Kan. attorneys skeptical of AG’s ‘Hard 50’ push

TOPEKA, Kan. (AP) — A Wichita defense attorney says he doesn’t see the need for a special session of the Kansas Legislature to consider rewriting the state’s “Hard 50” sentencing law.

Richard Ney (NAY) was skeptical Thursday of Attorney General Derek Schmidt’s request that Gov. Sam Brownback call such a special session.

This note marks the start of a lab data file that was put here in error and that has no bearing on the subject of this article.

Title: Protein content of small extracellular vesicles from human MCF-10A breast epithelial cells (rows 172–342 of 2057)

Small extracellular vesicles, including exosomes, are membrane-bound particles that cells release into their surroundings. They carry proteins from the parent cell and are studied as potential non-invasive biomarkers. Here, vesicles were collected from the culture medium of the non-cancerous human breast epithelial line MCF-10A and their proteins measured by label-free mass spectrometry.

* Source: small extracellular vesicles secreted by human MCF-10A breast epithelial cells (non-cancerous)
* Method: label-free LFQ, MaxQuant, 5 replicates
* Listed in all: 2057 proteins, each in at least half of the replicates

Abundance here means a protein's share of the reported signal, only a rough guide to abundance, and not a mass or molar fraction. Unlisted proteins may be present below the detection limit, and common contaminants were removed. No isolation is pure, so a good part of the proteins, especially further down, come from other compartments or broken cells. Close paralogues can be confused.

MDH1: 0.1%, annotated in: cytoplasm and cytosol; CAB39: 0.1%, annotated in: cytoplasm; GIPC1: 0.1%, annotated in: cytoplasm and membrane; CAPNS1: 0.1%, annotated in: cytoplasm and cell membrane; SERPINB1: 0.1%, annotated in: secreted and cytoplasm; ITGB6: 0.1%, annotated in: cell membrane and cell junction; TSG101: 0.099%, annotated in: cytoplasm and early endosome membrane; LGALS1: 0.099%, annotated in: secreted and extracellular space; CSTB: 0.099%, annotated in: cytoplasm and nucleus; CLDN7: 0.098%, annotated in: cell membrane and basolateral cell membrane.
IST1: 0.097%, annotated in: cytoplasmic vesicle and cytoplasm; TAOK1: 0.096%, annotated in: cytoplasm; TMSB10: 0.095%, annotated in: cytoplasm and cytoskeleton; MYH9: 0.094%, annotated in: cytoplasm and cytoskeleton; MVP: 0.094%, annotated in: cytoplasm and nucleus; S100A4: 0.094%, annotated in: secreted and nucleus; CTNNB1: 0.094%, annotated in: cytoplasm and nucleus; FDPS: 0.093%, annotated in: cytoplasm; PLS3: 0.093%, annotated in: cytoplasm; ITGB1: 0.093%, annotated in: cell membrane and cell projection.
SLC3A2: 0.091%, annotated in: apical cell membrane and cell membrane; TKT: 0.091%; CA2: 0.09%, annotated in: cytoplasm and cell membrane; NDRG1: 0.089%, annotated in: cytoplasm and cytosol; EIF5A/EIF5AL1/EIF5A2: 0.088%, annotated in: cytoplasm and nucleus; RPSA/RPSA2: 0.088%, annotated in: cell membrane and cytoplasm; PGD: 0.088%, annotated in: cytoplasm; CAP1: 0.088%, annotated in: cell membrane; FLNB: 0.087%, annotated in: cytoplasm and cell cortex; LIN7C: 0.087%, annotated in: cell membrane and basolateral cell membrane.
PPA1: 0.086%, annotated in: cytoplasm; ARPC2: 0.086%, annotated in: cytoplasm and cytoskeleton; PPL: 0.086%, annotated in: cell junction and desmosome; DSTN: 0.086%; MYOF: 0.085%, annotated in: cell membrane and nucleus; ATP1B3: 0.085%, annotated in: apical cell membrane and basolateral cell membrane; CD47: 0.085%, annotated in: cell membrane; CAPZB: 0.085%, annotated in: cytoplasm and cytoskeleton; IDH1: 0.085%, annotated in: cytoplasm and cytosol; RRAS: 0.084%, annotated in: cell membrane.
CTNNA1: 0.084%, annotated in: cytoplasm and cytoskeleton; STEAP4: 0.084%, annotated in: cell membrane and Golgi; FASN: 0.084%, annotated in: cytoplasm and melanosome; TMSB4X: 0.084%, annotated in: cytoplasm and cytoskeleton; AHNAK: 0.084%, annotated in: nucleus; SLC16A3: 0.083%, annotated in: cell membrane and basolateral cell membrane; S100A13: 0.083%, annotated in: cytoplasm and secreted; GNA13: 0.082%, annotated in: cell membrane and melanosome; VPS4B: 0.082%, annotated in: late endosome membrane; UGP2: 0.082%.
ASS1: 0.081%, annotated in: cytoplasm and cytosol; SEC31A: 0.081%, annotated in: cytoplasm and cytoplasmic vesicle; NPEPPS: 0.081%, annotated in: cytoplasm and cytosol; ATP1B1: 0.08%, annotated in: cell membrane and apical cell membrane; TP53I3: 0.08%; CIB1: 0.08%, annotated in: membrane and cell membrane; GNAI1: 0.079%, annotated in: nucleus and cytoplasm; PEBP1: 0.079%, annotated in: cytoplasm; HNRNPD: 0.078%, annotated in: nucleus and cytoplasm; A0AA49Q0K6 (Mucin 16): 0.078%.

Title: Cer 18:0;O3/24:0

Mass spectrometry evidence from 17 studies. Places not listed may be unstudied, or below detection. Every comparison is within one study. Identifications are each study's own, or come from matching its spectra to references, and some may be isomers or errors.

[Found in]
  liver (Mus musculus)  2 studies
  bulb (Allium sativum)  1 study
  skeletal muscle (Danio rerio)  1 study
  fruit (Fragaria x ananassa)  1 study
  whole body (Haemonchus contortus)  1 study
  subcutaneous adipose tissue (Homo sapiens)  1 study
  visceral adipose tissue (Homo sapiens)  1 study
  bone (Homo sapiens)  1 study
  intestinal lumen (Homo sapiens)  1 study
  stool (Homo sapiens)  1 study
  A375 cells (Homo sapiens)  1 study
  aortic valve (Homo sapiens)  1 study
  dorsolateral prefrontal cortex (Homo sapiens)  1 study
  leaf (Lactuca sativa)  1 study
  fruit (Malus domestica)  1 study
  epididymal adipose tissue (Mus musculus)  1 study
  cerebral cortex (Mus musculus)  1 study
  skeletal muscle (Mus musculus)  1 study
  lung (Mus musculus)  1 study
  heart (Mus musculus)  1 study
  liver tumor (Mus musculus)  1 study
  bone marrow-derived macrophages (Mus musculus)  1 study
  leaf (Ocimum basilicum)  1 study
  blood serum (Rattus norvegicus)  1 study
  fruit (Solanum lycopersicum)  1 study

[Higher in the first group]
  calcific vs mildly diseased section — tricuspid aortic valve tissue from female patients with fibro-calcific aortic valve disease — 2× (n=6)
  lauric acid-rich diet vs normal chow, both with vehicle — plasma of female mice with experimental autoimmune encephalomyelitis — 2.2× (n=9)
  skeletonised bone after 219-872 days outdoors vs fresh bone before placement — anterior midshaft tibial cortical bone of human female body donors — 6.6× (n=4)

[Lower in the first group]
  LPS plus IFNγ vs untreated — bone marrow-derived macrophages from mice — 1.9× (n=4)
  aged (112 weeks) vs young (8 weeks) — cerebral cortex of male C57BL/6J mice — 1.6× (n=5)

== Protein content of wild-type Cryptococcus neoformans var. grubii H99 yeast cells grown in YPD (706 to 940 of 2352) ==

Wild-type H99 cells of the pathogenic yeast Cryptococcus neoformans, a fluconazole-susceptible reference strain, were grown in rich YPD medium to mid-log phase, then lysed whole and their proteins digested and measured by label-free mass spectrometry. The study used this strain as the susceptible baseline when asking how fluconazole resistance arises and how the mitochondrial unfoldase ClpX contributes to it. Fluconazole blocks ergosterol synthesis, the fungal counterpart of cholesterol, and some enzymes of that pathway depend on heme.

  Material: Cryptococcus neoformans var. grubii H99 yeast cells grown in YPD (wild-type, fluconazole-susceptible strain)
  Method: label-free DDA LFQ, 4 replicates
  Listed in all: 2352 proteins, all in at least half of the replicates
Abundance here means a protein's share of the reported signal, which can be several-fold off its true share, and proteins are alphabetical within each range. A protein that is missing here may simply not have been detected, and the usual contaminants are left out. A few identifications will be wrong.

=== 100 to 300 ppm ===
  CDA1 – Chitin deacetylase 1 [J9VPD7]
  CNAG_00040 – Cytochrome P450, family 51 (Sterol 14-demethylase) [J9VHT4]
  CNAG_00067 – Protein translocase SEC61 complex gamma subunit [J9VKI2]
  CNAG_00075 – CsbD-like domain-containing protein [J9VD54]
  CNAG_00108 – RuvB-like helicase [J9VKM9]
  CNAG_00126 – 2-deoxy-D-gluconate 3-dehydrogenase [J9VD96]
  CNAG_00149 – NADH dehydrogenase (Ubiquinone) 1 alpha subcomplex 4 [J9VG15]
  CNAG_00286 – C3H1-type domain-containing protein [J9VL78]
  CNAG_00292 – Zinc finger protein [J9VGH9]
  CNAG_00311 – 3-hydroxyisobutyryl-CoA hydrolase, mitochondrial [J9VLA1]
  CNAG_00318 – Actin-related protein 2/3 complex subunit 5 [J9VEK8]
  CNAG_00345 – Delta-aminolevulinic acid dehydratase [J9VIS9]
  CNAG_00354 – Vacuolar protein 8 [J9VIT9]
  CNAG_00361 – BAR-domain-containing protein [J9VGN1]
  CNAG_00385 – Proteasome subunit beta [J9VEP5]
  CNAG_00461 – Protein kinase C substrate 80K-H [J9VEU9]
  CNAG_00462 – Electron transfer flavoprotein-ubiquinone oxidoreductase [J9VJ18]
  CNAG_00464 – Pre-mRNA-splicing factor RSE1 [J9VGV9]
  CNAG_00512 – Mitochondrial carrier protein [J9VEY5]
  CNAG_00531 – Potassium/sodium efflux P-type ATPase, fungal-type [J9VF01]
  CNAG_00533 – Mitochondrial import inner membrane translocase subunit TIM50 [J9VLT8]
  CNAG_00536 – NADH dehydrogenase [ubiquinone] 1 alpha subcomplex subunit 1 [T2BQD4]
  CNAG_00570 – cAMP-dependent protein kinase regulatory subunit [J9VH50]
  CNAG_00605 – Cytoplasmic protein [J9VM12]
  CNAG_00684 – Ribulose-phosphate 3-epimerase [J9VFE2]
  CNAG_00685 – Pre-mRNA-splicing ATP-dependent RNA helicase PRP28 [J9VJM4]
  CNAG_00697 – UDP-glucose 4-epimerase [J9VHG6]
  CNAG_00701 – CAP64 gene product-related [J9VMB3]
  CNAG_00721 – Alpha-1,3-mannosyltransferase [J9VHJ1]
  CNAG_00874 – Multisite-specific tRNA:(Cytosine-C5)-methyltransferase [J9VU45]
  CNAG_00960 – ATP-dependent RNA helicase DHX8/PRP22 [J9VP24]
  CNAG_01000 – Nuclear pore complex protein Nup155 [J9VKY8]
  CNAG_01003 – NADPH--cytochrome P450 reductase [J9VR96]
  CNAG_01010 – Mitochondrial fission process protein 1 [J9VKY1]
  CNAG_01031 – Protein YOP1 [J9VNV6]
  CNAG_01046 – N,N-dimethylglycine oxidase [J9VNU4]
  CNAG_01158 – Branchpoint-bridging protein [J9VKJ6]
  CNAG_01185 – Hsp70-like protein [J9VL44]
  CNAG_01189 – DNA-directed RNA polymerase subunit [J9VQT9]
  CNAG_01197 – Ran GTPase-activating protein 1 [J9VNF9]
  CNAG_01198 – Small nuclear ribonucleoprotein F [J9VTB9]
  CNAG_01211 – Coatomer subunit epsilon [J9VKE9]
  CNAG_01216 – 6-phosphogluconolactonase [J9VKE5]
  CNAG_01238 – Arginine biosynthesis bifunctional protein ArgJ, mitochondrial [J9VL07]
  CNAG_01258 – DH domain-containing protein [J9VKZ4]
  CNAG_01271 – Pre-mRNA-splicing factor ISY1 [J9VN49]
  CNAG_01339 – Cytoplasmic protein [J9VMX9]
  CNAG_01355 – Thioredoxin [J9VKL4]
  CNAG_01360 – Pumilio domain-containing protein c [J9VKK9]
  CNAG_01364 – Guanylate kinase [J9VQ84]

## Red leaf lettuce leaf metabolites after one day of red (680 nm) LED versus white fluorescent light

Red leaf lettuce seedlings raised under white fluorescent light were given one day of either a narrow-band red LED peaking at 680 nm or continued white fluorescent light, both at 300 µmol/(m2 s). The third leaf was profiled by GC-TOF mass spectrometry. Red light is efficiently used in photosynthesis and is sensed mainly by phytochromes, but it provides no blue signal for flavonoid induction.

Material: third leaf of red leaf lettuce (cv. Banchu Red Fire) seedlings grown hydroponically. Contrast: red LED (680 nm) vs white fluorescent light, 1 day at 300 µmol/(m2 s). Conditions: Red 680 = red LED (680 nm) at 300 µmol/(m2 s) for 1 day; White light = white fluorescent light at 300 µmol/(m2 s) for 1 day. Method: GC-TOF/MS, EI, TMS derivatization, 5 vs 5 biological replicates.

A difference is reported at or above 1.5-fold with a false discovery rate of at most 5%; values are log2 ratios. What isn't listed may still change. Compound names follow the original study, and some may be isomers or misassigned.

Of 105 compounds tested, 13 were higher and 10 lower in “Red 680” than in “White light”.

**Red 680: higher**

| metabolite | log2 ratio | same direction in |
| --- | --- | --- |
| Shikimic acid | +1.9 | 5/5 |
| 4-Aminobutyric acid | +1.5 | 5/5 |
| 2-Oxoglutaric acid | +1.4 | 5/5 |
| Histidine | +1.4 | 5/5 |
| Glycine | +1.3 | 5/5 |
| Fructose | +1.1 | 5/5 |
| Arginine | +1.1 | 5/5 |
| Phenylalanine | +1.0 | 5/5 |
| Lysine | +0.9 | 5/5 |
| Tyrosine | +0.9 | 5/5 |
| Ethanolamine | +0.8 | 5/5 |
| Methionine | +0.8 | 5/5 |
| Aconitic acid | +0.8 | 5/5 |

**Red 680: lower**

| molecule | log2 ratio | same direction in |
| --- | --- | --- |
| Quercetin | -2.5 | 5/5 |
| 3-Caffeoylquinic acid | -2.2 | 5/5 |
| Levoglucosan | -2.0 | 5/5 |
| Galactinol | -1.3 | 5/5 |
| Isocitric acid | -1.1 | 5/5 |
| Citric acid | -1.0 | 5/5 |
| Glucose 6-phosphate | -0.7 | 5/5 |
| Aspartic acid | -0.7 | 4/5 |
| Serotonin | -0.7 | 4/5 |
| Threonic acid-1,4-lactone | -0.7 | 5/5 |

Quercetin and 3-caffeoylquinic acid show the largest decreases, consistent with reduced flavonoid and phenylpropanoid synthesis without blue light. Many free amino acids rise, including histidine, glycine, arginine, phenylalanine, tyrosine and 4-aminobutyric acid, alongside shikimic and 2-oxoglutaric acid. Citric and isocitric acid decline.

The law allows judges to sentence convicted murderers to serve at least 50 years of a life sentence before they’re eligible for parole. A recent U.S. Supreme Court decision raised questions about its constitutionality.

The “Hard 50” is an alternative to a sentence of life in prison with parole possible 25 years. Ney said changing the law quickly isn’t like to save “Hard 50” sentences on appeal.

Ney said even if those sentences are overturned, the defendant still faces life in prison.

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